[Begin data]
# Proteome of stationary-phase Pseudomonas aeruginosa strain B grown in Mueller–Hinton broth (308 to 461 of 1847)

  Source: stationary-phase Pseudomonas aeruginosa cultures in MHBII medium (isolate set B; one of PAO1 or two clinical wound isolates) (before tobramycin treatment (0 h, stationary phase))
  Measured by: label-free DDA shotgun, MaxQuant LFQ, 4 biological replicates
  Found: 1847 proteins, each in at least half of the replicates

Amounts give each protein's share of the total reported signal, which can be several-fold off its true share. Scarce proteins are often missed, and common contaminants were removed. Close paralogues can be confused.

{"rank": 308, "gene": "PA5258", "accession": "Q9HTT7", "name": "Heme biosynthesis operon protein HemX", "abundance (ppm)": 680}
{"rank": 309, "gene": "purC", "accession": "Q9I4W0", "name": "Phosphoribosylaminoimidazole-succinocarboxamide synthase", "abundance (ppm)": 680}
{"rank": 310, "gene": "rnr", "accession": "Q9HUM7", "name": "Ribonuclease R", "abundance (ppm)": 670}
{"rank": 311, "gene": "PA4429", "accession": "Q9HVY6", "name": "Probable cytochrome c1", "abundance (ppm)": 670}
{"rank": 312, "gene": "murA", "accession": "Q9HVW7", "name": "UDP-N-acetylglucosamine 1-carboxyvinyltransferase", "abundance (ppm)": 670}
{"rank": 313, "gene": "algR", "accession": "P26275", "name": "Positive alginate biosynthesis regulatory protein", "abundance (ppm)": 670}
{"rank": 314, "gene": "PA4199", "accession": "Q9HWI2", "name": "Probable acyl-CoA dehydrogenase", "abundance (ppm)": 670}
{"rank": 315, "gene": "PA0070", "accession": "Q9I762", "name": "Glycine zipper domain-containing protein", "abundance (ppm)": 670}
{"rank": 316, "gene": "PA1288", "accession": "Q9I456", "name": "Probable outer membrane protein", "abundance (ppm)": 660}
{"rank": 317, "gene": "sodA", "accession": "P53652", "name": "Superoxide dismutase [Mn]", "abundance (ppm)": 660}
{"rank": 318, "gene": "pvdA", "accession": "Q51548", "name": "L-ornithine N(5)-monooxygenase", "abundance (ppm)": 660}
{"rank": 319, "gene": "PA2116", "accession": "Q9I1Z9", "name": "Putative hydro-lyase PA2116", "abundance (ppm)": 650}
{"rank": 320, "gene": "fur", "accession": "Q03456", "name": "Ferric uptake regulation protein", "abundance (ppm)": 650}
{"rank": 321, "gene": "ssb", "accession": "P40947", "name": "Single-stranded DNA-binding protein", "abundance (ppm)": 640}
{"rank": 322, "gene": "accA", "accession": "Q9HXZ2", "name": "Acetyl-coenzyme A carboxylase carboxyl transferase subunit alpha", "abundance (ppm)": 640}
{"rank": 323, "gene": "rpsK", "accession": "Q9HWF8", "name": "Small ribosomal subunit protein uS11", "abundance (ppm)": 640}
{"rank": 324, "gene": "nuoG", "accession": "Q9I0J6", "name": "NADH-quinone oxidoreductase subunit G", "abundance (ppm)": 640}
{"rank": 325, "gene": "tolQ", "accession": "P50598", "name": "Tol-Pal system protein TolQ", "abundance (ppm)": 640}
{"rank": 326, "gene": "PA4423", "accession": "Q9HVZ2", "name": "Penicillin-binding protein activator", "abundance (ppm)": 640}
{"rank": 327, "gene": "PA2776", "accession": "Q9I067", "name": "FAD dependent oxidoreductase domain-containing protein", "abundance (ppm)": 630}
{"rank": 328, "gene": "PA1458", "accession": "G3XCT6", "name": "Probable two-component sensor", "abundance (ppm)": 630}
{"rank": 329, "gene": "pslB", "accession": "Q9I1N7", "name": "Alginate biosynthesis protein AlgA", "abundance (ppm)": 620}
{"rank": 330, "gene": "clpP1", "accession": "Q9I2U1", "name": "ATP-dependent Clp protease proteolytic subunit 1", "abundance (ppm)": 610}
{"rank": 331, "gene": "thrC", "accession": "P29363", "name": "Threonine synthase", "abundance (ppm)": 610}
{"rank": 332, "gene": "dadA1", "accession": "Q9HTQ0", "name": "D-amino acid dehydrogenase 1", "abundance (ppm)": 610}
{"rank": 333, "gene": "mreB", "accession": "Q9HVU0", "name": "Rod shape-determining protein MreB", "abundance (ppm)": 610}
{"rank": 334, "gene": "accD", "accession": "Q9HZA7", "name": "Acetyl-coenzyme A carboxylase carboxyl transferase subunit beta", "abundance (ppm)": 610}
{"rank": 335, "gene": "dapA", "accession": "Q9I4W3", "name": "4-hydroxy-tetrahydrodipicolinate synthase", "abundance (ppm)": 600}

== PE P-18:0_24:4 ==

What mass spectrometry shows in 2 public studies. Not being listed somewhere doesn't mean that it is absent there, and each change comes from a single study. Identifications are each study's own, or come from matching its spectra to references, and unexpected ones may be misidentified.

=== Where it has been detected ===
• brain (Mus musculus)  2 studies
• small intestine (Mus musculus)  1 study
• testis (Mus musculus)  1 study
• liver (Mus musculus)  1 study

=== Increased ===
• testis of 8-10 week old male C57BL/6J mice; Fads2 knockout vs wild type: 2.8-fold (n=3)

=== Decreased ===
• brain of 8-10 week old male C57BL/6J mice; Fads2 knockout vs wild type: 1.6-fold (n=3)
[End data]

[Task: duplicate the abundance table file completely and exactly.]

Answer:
# Proteome of stationary-phase Pseudomonas aeruginosa strain B grown in Mueller–Hinton broth (308 to 461 of 1847)

  Source: stationary-phase Pseudomonas aeruginosa cultures in MHBII medium (isolate set B; one of PAO1 or two clinical wound isolates) (before tobramycin treatment (0 h, stationary phase))
  Measured by: label-free DDA shotgun, MaxQuant LFQ, 4 biological replicates
  Found: 1847 proteins, each in at least half of the replicates

Amounts give each protein's share of the total reported signal, which can be several-fold off its true share. Scarce proteins are often missed, and common contaminants were removed. Close paralogues can be confused.

{"rank": 308, "gene": "PA5258", "accession": "Q9HTT7", "name": "Heme biosynthesis operon protein HemX", "abundance (ppm)": 680}
{"rank": 309, "gene": "purC", "accession": "Q9I4W0", "name": "Phosphoribosylaminoimidazole-succinocarboxamide synthase", "abundance (ppm)": 680}
{"rank": 310, "gene": "rnr", "accession": "Q9HUM7", "name": "Ribonuclease R", "abundance (ppm)": 670}
{"rank": 311, "gene": "PA4429", "accession": "Q9HVY6", "name": "Probable cytochrome c1", "abundance (ppm)": 670}
{"rank": 312, "gene": "murA", "accession": "Q9HVW7", "name": "UDP-N-acetylglucosamine 1-carboxyvinyltransferase", "abundance (ppm)": 670}
{"rank": 313, "gene": "algR", "accession": "P26275", "name": "Positive alginate biosynthesis regulatory protein", "abundance (ppm)": 670}
{"rank": 314, "gene": "PA4199", "accession": "Q9HWI2", "name": "Probable acyl-CoA dehydrogenase", "abundance (ppm)": 670}
{"rank": 315, "gene": "PA0070", "accession": "Q9I762", "name": "Glycine zipper domain-containing protein", "abundance (ppm)": 670}
{"rank": 316, "gene": "PA1288", "accession": "Q9I456", "name": "Probable outer membrane protein", "abundance (ppm)": 660}
{"rank": 317, "gene": "sodA", "accession": "P53652", "name": "Superoxide dismutase [Mn]", "abundance (ppm)": 660}
{"rank": 318, "gene": "pvdA", "accession": "Q51548", "name": "L-ornithine N(5)-monooxygenase", "abundance (ppm)": 660}
{"rank": 319, "gene": "PA2116", "accession": "Q9I1Z9", "name": "Putative hydro-lyase PA2116", "abundance (ppm)": 650}
{"rank": 320, "gene": "fur", "accession": "Q03456", "name": "Ferric uptake regulation protein", "abundance (ppm)": 650}
{"rank": 321, "gene": "ssb", "accession": "P40947", "name": "Single-stranded DNA-binding protein", "abundance (ppm)": 640}
{"rank": 322, "gene": "accA", "accession": "Q9HXZ2", "name": "Acetyl-coenzyme A carboxylase carboxyl transferase subunit alpha", "abundance (ppm)": 640}
{"rank": 323, "gene": "rpsK", "accession": "Q9HWF8", "name": "Small ribosomal subunit protein uS11", "abundance (ppm)": 640}
{"rank": 324, "gene": "nuoG", "accession": "Q9I0J6", "name": "NADH-quinone oxidoreductase subunit G", "abundance (ppm)": 640}
{"rank": 325, "gene": "tolQ", "accession": "P50598", "name": "Tol-Pal system protein TolQ", "abundance (ppm)": 640}
{"rank": 326, "gene": "PA4423", "accession": "Q9HVZ2", "name": "Penicillin-binding protein activator", "abundance (ppm)": 640}
{"rank": 327, "gene": "PA2776", "accession": "Q9I067", "name": "FAD dependent oxidoreductase domain-containing protein", "abundance (ppm)": 630}
{"rank": 328, "gene": "PA1458", "accession": "G3XCT6", "name": "Probable two-component sensor", "abundance (ppm)": 630}
{"rank": 329, "gene": "pslB", "accession": "Q9I1N7", "name": "Alginate biosynthesis protein AlgA", "abundance (ppm)": 620}
{"rank": 330, "gene": "clpP1", "accession": "Q9I2U1", "name": "ATP-dependent Clp protease proteolytic subunit 1", "abundance (ppm)": 610}
{"rank": 331, "gene": "thrC", "accession": "P29363", "name": "Threonine synthase", "abundance (ppm)": 610}
{"rank": 332, "gene": "dadA1", "accession": "Q9HTQ0", "name": "D-amino acid dehydrogenase 1", "abundance (ppm)": 610}
{"rank": 333, "gene": "mreB", "accession": "Q9HVU0", "name": "Rod shape-determining protein MreB", "abundance (ppm)": 610}
{"rank": 334, "gene": "accD", "accession": "Q9HZA7", "name": "Acetyl-coenzyme A carboxylase carboxyl transferase subunit beta", "abundance (ppm)": 610}
{"rank": 335, "gene": "dapA", "accession": "Q9I4W3", "name": "4-hydroxy-tetrahydrodipicolinate synthase", "abundance (ppm)": 600}

== PE P-18:0_24:4 ==

What mass spectrometry shows in 2 public studies. Not being listed somewhere doesn't mean that it is absent there, and each change comes from a single study. Identifications are each study's own, or come from matching its spectra to references, and unexpected ones may be misidentified.

=== Where it has been detected ===
• brain (Mus musculus)  2 studies
• small intestine (Mus musculus)  1 study
• testis (Mus musculus)  1 study
• liver (Mus musculus)  1 study

=== Increased ===
• testis of 8-10 week old male C57BL/6J mice; Fads2 knockout vs wild type: 2.8-fold (n=3)

=== Decreased ===
• brain of 8-10 week old male C57BL/6J mice; Fads2 knockout vs wild type: 1.6-fold (n=3)